Reform Scotland News: 3 June 2013


Daily Political Newspaper Summary: 3 June 2013

All newspaper references refer to Scottish editions. Where there is a link to a newspaper’s website, the relevant page reference is highlighted and underlined. In addition to the newspaper stories outlined below, further news coverage can be found online at BBC News Scotland, STV News and Sky News.


Young people and the referendum: A survey of 14 to 17-year olds conducted by Edinburgh University found that 60% were opposed to independence, with 21% in favour, and 19% undecided. 94% of those surveyed were aware of the upcoming referendum and only 11% hadn’t discussed it with a friend, classmate, or family member. (The Herald page 1, The Scotsman page 1, Daily Telegraph page 1, The Times page 2, Daily Express page 2)

Lobbying scandal: Following the revelations about Conservative MP Patrick Mercer, two Labour peers and an Ulster Unionist peer were suspended by their parties in what appears to be a growing scandal relating to lobbying at Westminster. All three are alleged to have agreed to take money for work offered by undercover journalists posing as lobbyists in an investigation conducted by Insight. (The Guardian page 1, Scottish Daily Mail page 10, The Herald page 6, The Scotsman page 1, Daily Telegraph page 1, Sunday Times page 1, The Times page 1, Daily Record page 2, Daily Express page 4)

Scottish Conservative strategy: Scottish Tory leader Ruth Davidson has called for an end to ‘navel gazing’, a remark viewed as a rebuke to those within the party who have resisted calls for further devolution should the referendum on independence fail. Eddie Barnes interviews Ruth Davidson in Scotland on Sunday. (Scotland on Sunday page 1, Daily Telegraph page 6, The Times page 1)

Holyrood judicial inquiry: Scotland’s top judge, Lord Gill, has refused to give evidence at Holyrood over judicial finances, saying that his refusal was based on the grounds of ‘constitutional principle’. The Scottish Parliament is hearing evidence regarding the creation of a register of interest for judges to ensure transparency in the system. (Sunday Herald page 3)

Sectarianism in Scotland: Writing in the Sunday Herald Peter Kearney discusses what he describes as a ‘widespread and at times pernicious anti-Catholicism’ in contemporary Scotland and urges an acknowledgement of the issue and larger debate. Andrew Wilson in Scotland on Sunday responded to the statement, noting a reduction in institutional discrimination and urging the Church to focus on pressing social issues like poverty and hopelessness.

Falkirk candidate selection: The Labour party reportedly faces questions about whether the union Unite paid the legal fees for its preferred candidate. The union has refused to answer questions on the matter. (Sunday Herald page 14)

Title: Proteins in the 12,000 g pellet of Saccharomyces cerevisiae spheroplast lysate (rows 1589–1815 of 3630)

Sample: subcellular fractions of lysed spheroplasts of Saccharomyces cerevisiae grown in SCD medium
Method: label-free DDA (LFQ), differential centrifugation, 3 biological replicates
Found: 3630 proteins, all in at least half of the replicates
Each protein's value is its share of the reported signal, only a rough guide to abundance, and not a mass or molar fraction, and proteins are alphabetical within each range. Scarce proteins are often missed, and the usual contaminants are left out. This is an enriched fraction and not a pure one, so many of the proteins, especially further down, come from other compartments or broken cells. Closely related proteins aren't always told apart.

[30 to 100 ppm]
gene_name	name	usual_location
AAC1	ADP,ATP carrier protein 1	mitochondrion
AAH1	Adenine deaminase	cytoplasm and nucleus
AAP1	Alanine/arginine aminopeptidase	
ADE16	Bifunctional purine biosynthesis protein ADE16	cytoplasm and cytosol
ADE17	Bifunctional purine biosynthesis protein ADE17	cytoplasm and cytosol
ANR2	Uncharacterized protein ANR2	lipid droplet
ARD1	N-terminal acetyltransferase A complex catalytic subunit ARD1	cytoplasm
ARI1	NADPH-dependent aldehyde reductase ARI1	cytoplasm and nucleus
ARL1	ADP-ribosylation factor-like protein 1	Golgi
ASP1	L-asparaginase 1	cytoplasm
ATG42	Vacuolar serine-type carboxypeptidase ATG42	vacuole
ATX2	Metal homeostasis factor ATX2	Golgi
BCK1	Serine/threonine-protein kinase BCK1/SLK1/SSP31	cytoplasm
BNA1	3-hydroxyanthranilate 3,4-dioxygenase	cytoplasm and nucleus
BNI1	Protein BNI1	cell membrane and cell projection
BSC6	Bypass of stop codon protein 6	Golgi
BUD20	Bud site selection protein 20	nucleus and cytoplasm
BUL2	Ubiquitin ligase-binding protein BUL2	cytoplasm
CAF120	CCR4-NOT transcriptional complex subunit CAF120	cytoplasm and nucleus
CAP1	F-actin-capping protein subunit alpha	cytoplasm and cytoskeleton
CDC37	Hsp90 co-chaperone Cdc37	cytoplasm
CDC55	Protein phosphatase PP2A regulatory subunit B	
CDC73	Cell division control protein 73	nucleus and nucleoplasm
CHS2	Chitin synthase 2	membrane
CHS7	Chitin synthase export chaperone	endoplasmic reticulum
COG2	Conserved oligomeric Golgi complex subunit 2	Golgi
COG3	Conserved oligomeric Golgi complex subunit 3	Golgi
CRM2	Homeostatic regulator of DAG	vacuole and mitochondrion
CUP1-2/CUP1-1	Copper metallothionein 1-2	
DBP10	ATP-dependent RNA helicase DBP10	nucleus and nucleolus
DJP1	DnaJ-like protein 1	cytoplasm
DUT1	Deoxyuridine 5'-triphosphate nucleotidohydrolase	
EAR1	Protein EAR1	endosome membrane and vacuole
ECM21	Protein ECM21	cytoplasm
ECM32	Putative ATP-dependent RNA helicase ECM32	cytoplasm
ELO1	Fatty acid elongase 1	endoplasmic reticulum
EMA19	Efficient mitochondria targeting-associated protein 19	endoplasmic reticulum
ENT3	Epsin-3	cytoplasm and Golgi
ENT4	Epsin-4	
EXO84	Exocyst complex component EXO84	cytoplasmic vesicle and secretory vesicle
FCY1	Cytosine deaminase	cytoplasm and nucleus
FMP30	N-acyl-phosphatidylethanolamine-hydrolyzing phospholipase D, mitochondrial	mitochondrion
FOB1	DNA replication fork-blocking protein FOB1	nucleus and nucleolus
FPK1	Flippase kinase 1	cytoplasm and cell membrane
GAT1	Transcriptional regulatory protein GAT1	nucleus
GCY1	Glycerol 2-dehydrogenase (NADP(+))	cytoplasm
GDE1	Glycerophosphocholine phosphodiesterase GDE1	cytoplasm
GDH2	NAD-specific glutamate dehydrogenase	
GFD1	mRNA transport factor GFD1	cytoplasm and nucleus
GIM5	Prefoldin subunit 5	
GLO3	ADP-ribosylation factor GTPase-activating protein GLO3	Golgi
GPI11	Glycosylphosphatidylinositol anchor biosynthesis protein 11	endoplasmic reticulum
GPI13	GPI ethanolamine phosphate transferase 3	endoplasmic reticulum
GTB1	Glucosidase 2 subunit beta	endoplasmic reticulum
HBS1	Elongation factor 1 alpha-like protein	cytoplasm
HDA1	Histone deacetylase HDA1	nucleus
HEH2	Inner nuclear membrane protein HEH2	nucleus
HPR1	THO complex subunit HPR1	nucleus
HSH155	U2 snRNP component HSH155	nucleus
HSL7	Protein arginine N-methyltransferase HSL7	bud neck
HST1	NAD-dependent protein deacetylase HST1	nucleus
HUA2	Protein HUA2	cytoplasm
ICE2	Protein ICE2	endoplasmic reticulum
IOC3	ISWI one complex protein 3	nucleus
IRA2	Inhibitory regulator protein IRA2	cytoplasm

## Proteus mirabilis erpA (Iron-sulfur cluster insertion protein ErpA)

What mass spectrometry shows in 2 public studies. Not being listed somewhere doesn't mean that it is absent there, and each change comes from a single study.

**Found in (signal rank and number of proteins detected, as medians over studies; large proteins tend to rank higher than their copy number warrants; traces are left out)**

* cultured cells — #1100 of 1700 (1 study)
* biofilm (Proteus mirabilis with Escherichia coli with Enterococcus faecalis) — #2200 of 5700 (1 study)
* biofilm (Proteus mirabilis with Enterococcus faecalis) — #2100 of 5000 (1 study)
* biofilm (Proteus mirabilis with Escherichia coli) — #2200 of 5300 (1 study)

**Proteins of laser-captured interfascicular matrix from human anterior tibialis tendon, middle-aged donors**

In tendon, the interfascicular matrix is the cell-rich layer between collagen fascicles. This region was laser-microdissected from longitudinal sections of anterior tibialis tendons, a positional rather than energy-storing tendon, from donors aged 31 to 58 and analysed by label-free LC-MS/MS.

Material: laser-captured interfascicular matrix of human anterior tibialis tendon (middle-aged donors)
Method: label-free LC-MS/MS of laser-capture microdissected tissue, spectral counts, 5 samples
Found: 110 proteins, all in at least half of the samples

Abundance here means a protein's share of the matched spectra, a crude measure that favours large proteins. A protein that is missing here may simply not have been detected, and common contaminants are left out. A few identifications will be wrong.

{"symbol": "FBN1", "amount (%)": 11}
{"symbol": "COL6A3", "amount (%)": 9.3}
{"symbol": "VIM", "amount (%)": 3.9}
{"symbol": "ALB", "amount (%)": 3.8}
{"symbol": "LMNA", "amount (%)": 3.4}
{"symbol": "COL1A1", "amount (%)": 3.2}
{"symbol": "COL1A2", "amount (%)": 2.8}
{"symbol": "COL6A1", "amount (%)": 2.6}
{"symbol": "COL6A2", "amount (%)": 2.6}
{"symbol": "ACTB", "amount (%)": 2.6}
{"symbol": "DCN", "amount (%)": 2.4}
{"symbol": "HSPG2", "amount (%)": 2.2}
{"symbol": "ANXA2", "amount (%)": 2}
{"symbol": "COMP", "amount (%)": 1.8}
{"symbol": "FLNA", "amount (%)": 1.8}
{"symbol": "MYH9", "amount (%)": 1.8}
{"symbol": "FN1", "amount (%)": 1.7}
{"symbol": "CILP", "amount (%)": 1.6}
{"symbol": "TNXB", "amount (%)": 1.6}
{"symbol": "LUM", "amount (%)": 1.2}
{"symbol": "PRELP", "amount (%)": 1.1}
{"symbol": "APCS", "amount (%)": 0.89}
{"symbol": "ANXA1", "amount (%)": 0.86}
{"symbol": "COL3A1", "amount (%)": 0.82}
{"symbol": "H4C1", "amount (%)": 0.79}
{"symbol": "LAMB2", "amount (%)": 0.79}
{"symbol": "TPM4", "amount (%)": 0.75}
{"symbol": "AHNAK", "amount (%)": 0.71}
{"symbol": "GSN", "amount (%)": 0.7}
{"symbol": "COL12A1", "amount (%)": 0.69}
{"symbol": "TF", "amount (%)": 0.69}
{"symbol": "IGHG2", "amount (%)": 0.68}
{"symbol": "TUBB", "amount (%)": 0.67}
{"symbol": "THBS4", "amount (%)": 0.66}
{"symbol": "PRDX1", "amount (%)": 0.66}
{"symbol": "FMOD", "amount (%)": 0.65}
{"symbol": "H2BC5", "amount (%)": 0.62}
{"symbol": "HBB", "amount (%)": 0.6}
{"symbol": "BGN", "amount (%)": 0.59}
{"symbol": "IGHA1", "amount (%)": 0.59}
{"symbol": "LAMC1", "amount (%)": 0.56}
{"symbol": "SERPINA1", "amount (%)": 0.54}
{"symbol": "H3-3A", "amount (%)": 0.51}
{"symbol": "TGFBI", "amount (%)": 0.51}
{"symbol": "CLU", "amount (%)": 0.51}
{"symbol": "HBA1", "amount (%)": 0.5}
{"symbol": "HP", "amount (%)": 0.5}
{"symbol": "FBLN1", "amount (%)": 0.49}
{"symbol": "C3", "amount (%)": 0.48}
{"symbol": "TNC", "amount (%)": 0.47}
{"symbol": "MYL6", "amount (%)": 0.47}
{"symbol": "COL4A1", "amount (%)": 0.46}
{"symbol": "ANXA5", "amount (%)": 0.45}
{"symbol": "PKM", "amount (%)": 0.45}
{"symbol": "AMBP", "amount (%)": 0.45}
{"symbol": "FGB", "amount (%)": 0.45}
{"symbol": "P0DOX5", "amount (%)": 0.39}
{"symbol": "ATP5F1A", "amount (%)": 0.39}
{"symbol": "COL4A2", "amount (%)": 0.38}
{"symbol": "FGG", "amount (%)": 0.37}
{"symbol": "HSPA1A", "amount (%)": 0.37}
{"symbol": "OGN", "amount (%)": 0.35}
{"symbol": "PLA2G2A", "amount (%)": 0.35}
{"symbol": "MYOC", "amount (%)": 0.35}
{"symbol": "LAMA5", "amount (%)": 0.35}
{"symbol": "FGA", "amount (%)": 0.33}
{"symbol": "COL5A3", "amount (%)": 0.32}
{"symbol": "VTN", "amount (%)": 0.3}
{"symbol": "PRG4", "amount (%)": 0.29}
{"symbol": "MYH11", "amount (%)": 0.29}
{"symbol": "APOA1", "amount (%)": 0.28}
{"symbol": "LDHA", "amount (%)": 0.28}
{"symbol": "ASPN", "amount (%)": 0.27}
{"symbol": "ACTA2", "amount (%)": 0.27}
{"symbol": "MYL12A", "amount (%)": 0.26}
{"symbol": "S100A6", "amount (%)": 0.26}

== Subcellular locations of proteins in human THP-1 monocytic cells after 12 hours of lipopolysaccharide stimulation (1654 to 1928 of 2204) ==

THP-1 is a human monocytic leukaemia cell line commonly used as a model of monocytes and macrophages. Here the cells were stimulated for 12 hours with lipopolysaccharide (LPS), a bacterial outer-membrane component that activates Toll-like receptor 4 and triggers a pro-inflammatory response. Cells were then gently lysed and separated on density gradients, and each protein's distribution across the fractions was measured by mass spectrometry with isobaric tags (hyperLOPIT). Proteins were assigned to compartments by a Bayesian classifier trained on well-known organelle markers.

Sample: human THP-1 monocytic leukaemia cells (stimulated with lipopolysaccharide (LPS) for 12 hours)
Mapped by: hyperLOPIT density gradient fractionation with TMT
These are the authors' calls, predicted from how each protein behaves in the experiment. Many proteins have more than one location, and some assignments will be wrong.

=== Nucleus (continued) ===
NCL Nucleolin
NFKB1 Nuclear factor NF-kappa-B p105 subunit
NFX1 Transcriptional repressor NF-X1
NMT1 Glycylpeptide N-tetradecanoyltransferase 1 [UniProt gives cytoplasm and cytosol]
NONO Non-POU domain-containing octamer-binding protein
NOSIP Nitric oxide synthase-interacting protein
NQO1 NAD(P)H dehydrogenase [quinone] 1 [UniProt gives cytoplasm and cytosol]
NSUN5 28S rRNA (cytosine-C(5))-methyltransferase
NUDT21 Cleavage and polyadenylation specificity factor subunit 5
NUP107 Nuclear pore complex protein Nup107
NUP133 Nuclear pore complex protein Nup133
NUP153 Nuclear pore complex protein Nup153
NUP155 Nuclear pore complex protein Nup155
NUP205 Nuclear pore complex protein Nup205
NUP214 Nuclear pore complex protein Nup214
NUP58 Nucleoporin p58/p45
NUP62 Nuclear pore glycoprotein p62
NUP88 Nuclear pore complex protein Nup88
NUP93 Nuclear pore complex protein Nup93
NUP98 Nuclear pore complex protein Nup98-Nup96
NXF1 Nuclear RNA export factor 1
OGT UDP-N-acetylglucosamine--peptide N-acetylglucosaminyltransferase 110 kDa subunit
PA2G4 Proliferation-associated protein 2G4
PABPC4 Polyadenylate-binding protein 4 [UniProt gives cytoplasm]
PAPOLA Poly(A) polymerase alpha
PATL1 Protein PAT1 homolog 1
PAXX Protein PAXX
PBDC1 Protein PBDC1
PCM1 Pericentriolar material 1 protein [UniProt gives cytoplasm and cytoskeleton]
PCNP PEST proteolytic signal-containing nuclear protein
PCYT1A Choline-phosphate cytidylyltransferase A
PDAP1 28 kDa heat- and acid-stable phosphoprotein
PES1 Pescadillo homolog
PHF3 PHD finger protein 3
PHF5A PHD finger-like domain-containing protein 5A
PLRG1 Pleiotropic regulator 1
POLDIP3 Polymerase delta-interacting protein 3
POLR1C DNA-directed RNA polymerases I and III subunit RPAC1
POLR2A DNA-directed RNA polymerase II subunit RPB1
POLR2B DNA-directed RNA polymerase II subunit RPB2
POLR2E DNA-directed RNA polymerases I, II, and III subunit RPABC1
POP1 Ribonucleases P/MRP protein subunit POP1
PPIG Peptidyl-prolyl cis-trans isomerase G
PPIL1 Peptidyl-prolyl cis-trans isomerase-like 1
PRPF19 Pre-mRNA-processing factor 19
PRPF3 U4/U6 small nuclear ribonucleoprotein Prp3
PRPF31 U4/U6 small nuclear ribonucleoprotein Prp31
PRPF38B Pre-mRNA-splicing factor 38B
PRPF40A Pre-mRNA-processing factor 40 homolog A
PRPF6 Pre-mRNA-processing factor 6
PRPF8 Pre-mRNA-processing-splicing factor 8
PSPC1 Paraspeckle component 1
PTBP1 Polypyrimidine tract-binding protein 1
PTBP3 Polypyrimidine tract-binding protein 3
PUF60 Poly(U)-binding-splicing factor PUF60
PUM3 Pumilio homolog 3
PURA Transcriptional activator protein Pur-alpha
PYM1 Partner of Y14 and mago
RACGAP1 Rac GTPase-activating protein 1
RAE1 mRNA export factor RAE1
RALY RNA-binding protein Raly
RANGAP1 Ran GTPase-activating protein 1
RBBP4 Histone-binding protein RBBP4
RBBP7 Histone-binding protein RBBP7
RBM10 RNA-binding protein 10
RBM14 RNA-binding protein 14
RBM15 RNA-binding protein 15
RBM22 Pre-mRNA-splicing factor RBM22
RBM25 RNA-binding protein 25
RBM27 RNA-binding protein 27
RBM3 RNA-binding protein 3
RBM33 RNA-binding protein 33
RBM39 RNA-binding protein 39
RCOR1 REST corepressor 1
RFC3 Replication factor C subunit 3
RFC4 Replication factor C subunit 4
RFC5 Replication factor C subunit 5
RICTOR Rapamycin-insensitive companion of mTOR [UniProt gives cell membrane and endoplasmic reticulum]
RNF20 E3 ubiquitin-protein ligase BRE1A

Protests against SDL: Anti-fascist protesters turned out to challenge the activities of the Scottish Defence League who led a march outside Holyrood on Sunday. The event ended without violence. (Scotland on Sunday page 2, Press & Journal page 1)

Plastic bag tax: Results of a public consultation on a bag tax for Scotland (similar to that introduced in Wales and Northern Ireland) have stalled at Holyrood as the SNP government has not yet released the results of the consultation. Environmental campaigners have criticised the delay. (Scotland on Sunday page 8)


Bank of England talks: First Minister Alex Salmond is reported to be having private talks with Sir Mervyn King, the Governor of the Bank of England, this week. The two men are expected to discuss the prospects of a sterling zone should Scotland become independent. (Sunday Herald page 8, Angus Armstrong and Prof. David Bell in Scotland on Sunday, The Herald page 6)

Retirement savings: Less than half of those surveyed by Scottish Widows are saving enough for retirement. 40% of women and 49% of men are saving adequately although a fifth of people are saving nothing at all. (The Scotsman page 9, The Times page 13)

Aggreko strategy: In an interview with the Times, Aggreko’s chief executive Rupert Soames has said that the financial situation in Scotland post-independence might force the firm to relocate. Mr Soames is scheduled to debate with Jim McColl of Clyde Blowers on the economic impact of independence. He argues that the benefits of independence are unclear while the disadvantages, particularly in energy, are more tangible. (The Times page 1)

UK and Scottish economy: A report by the Jimmy Reid Foundation asserts that the UK has been bettered by European counterparts on many economic indicators. The report criticises the economic planning initiatives which, according to author Margaret Cuthbert, are increasingly oriented towards London to the detriment of other regions. (Sunday Herald page 1)


Patient transfer: 100 successful appeals for transfer have been made from Carstairs to lower-security institutions. Of these, 18 were made by patients with convictions for violent crime. The appeals were made under the Mental Health (Care and Treatment) Act of 2003 which allows for the appeal of treatment in high security hospitals, in line with the ECHR. (The Herald page 1)


Alcohol crimes: Despite a drink-ban introduced last year on trains, alcohol-related crimes have increased by 50%. Transport police have been called to deal with 15 violent assaults and 2 sex offences. (The Herald page 10)


Smoke exposure in pregnancy: Pregnant women in Scotland are being offered carbon monoxide tests to monitor their exposure to cigarette smoke, whether as a result of smoking themselves or being around those who smoke. (The Herald page 1)